BU’s International Peer Mentor Program Welcomes Mentors & Mentees for Academic Year 2019-2020

in Global Matters
September 23rd, 2019

With the start of the new academic year, Global Programs is thrilled to welcome new incoming international students as well as new and returning mentors to the International Peer Mentor (IPM) Program. The IPM program – originally conceived by the Office of Orientation – “is designed to provide facilitated reflection and affinity group support for new international students, to help make sense of what they are observing and encountering in the U.S. and how they may differ from where they grew up,” according to Amanda Miller, Managing Director, Strategy and Communications, who oversees the IPMs within Global Programs.

Being an international peer mentor provides current Boston University students the opportunity to serve as part of a large support system for new international students. International peer mentors help incoming international students with their transition to living in the U.S. and being a student at BU. From answering questions, to lending a supportive ear, mentors volunteer their time to help create an inclusive community at BU.

This year we also introduced the International Peer Mentor Leader Program, through which nine former international peer mentors were selected to provide leadership and support to this year’s cohort of 124 peer mentors.

Dinithi Samarasekera (ENG ’20)

“As an international student, leaving home can be scary for a lot of people because you are leaving your culture, language, and family behind,” said International Peer Mentor Leader Dinithi Samarasekera (ENG ’20). “You’re also becoming an adult, and it can be intimidating. Having someone who you can talk to and someone who’s gone through that process is really important.”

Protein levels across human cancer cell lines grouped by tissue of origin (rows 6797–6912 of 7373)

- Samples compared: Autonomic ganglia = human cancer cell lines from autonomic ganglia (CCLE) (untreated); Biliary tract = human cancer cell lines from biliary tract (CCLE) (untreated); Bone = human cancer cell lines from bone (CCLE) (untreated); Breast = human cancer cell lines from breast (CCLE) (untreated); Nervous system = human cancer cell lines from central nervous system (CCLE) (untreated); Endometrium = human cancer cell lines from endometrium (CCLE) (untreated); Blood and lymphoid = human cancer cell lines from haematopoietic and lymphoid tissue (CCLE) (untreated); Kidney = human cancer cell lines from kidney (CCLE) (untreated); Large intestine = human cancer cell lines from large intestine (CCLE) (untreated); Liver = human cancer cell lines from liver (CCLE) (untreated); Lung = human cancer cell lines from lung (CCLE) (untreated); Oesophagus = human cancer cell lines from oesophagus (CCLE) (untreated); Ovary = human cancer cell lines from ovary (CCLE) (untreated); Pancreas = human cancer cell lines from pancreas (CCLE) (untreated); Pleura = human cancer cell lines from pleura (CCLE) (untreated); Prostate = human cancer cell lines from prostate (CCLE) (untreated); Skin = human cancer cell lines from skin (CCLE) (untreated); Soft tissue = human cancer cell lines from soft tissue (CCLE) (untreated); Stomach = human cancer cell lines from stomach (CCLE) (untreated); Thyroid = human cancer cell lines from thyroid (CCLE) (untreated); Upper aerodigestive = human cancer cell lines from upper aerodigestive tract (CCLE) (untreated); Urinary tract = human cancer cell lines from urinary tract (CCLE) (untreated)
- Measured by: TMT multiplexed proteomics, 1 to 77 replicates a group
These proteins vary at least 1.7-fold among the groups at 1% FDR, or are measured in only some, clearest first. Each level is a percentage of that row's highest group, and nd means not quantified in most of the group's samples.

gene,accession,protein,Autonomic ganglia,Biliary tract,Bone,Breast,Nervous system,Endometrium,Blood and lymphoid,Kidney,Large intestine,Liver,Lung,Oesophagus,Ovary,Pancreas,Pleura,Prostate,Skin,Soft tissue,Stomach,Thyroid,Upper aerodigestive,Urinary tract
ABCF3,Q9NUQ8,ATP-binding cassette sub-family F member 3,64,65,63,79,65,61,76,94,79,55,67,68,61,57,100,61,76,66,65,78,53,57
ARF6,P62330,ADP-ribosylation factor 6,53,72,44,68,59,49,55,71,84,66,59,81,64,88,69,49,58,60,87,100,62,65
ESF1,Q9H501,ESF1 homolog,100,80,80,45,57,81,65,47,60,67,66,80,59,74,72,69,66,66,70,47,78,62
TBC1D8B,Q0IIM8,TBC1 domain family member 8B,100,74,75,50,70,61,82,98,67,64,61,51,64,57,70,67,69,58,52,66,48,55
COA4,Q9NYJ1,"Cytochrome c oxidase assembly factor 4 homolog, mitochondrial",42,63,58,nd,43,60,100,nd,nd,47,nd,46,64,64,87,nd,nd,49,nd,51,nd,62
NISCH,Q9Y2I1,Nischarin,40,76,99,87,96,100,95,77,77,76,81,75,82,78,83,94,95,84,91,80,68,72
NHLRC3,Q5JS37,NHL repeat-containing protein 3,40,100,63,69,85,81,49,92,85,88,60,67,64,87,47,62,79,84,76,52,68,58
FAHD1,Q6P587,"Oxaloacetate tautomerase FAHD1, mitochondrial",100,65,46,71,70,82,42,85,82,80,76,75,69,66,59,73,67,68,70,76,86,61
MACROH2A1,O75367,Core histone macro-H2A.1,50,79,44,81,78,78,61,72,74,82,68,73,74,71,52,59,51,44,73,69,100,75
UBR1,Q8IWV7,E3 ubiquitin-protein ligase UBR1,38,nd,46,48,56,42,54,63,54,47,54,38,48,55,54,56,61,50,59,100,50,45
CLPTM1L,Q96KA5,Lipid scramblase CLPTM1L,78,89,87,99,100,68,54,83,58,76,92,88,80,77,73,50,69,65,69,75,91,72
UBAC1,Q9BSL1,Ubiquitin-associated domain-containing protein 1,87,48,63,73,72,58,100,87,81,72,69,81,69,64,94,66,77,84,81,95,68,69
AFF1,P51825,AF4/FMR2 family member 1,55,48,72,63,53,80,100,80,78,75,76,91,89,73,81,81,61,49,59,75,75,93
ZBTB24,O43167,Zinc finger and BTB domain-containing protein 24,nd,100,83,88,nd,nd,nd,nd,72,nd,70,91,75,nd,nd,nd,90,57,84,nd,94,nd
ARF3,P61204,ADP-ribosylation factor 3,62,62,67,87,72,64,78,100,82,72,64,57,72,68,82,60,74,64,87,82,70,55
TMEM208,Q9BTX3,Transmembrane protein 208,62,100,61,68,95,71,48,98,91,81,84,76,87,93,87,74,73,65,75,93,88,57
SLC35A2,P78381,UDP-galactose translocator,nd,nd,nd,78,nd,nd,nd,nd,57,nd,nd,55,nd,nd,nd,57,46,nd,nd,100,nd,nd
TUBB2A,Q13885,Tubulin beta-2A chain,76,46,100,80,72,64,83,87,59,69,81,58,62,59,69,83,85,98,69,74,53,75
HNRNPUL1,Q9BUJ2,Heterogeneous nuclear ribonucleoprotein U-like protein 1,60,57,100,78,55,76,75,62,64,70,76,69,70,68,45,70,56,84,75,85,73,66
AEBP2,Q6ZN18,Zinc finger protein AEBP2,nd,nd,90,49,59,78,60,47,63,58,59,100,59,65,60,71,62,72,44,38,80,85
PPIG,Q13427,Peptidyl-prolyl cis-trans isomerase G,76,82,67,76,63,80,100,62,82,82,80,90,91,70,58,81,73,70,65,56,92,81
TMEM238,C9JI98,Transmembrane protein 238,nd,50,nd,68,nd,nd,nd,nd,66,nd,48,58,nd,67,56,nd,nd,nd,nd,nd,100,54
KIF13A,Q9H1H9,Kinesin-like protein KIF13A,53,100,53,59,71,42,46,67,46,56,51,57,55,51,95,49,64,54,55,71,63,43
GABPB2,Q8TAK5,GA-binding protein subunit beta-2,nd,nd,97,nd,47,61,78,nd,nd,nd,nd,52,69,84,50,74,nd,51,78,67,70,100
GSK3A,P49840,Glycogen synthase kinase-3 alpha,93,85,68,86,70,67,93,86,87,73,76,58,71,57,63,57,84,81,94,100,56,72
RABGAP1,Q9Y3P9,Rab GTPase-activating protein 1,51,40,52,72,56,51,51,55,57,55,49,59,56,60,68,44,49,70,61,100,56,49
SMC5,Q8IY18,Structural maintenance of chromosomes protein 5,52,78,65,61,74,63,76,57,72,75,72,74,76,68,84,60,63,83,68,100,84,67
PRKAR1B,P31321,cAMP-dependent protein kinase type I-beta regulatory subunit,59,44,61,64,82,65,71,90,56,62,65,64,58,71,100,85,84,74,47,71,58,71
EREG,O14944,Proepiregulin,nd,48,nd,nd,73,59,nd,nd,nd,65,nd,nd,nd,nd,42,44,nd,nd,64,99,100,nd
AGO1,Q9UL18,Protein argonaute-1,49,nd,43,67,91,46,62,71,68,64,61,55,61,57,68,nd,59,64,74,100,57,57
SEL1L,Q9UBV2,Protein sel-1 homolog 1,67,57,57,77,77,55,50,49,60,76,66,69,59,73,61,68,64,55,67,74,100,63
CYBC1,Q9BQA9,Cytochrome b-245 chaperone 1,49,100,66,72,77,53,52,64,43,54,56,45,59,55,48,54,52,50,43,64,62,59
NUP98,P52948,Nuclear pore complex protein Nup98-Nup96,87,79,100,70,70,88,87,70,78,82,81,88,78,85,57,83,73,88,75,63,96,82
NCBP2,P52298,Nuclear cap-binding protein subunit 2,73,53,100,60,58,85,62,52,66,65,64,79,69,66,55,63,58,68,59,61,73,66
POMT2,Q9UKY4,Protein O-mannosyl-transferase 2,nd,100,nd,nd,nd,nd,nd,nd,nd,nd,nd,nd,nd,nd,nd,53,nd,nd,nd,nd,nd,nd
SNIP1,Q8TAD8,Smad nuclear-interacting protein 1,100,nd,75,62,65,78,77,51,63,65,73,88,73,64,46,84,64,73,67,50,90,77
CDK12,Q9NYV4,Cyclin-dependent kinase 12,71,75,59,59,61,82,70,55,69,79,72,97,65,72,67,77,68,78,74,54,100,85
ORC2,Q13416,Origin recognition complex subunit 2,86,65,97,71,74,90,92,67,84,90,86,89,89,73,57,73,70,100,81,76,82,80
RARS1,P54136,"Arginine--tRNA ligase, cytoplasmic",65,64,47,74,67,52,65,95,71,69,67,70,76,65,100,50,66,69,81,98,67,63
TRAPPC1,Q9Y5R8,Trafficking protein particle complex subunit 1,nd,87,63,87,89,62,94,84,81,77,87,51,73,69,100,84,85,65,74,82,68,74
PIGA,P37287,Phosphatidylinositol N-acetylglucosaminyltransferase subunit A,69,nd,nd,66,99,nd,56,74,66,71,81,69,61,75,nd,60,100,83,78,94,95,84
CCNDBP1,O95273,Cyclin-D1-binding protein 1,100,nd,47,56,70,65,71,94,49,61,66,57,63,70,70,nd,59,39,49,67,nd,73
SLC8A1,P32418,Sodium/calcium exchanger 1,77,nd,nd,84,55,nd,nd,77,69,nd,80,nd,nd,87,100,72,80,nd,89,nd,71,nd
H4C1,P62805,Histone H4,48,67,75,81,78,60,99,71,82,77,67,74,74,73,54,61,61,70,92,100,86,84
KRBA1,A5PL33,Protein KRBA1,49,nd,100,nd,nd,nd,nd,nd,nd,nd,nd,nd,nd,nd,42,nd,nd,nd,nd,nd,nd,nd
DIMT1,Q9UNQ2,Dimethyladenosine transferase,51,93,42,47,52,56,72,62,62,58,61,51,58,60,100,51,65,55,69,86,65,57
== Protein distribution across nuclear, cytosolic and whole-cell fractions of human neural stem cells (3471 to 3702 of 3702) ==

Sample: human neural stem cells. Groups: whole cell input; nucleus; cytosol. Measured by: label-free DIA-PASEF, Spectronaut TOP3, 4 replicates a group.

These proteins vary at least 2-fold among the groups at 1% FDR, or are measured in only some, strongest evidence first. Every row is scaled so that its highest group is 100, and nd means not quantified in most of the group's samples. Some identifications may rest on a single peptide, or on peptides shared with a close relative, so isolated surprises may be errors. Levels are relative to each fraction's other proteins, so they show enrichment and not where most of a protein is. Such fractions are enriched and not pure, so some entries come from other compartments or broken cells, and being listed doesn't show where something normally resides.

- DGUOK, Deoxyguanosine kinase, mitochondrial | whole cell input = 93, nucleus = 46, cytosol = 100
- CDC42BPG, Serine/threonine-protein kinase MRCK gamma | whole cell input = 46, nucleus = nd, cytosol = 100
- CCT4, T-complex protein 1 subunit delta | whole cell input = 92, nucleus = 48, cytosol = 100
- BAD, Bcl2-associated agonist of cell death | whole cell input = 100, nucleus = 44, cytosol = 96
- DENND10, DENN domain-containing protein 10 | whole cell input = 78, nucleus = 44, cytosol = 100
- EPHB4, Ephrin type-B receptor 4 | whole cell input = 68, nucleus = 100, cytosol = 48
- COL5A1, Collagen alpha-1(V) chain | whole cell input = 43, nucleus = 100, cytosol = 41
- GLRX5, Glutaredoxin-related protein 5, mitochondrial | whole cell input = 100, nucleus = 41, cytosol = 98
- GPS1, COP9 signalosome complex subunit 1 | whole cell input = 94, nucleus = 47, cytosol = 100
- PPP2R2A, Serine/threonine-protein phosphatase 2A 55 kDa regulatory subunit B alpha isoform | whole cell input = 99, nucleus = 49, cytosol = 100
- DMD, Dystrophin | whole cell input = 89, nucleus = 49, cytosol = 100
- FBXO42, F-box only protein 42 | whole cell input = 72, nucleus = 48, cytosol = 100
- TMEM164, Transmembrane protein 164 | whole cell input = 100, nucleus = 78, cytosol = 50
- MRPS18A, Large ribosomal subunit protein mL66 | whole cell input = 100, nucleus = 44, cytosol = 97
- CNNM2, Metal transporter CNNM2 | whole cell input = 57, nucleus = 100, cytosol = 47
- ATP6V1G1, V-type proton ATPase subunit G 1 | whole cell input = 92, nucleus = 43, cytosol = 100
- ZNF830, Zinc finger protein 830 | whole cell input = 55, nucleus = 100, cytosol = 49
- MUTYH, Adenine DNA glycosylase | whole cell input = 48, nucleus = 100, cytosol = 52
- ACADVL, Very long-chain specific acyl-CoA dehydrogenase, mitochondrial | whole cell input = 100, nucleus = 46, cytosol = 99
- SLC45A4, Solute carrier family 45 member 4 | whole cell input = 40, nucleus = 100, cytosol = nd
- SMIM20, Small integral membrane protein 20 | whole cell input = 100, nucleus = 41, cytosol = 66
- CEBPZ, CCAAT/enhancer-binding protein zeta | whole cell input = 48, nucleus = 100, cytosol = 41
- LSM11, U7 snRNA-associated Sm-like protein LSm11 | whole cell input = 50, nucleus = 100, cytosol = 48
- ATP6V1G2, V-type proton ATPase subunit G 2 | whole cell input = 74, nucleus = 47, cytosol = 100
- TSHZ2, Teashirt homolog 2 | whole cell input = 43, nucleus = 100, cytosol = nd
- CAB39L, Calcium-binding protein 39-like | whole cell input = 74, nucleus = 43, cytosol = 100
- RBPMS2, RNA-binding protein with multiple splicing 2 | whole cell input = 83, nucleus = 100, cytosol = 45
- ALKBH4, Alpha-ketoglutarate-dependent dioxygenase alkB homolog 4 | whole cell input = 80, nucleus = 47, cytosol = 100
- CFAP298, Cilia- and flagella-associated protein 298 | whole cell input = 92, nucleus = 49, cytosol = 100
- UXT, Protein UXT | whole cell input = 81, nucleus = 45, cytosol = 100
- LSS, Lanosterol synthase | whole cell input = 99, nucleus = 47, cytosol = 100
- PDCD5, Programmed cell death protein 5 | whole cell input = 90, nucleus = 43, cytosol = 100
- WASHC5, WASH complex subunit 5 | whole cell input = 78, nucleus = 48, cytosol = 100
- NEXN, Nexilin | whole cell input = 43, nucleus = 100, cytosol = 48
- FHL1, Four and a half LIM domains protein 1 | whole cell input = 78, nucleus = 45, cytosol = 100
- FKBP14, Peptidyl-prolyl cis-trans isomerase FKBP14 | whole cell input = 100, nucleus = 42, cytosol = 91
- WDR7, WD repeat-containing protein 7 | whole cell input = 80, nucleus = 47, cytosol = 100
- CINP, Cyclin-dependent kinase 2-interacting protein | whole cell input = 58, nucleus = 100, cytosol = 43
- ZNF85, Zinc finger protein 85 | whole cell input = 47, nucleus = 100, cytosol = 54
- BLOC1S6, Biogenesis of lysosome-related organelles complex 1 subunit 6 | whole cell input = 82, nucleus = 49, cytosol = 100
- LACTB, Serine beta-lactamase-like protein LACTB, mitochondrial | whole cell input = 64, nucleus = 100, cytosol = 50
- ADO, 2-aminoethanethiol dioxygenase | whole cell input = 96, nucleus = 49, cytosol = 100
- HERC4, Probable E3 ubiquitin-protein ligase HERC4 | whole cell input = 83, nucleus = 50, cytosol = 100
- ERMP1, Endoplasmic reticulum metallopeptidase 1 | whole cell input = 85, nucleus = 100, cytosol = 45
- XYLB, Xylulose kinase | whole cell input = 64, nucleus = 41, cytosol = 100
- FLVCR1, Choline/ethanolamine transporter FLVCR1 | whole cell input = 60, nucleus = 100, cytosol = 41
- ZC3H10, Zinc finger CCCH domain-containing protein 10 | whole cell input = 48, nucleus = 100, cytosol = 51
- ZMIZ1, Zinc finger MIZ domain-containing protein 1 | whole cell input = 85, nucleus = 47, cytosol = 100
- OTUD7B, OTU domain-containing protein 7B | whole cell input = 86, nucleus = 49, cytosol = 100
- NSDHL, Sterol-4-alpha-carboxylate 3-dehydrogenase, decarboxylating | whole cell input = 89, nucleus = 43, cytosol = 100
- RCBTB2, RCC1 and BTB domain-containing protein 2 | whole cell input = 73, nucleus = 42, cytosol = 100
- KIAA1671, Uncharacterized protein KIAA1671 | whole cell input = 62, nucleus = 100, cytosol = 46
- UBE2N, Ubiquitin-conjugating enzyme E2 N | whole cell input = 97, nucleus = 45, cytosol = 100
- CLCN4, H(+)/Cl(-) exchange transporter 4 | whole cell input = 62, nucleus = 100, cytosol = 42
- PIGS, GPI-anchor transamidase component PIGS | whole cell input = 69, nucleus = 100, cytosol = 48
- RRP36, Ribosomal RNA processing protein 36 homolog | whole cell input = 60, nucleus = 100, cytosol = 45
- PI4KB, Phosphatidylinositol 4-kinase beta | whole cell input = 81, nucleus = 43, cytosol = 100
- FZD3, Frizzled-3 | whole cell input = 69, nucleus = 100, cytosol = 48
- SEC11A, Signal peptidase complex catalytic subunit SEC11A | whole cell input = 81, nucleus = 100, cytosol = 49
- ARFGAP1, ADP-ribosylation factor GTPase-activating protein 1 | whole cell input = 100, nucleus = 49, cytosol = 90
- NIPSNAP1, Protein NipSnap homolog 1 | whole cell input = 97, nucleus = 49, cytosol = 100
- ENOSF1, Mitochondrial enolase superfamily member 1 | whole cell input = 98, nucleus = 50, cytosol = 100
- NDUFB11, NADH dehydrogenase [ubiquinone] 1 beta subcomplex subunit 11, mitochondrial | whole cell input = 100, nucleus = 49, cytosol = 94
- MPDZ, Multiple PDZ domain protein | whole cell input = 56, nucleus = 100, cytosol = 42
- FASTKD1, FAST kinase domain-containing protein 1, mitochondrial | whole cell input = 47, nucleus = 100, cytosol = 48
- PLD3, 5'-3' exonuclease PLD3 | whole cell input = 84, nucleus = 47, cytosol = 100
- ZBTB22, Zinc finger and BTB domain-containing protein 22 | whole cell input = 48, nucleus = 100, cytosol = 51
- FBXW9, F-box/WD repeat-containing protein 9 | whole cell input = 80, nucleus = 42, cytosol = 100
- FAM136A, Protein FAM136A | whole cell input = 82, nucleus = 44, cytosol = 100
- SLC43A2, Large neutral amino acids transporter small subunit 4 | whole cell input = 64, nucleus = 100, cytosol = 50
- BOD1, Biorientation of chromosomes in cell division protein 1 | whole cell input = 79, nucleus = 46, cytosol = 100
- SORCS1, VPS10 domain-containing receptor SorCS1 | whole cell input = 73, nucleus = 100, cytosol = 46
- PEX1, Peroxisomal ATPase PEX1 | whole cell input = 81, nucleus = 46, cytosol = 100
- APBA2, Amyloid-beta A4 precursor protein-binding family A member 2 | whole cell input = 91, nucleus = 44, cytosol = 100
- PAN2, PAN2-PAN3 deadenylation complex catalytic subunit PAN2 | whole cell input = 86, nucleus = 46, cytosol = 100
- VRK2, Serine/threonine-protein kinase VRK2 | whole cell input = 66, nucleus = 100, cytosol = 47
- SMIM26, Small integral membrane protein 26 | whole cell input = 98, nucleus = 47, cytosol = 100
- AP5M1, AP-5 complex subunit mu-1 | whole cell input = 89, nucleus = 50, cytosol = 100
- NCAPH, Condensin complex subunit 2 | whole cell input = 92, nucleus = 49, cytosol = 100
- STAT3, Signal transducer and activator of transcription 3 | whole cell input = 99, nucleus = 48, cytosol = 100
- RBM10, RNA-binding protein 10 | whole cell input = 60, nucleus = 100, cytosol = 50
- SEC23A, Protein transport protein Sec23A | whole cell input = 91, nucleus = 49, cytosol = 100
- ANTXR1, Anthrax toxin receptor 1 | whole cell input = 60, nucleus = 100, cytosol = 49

Dinithi served as an IPM and now acts as a student leader for the program. She helps mentors if they have questions or want guidance in supporting their mentees. Dinithi also went through the program as a mentee when she was coming to BU for the first time from Singapore.

“It’s great to know that you have a support system, and the IPM program connects students to it before they even arrive in Boston,” Samarasekera said.

In addition to developing personal connections to their mentees, mentors also introduce them to resources for international students across the University, such as the Compass and First Class.

The Compass is a full suite of resources to support BU’s international community. Academic, community, housing, and career-related resources and information can be found on the Compass.

First Class is an online noncredit pre-arrival course designed to prepare incoming international students for the transition to BU and the American classroom. It is delivered on the edX platform Edge and is comprised of short videos, polls, and self-checks designed to be completed from anywhere on any device.

“It [First Class] taught me how to prepare myself for academics and social life – and vocabulary that can be really helpful, like syllabus…what it’s for and how to use it,” said Ariane Vigna (COM ‘22). “It was also helpful because it directed us to resources on campus, and it helped me transition to BU.”

These resources, in conjunction with the IPM program, aim to support students in their first year at BU and deepen connections between students from many different backgrounds and lived experiences. It also gives students who act as mentors the opportunity to grow their abilities and skills.

“It’s taught me a lot about self-confidence,” Samarasekera said. “At first, I doubted whether I could mentor people because I felt like I had just gotten here myself. I gained a lot of confidence as a mentor because I realized everything that I could share, having gone through the process of coming to BU and becoming involved in campus life.”

The IPM program also collaborates with offices across BU who regularly engage with international students, including, among many others, Residence Life, Orientation, the BU Hub, CAS Student Programs & Leadership, and the Center for Psychiatric Rehabilitation, for both mentor trainings and best practices for supporting students.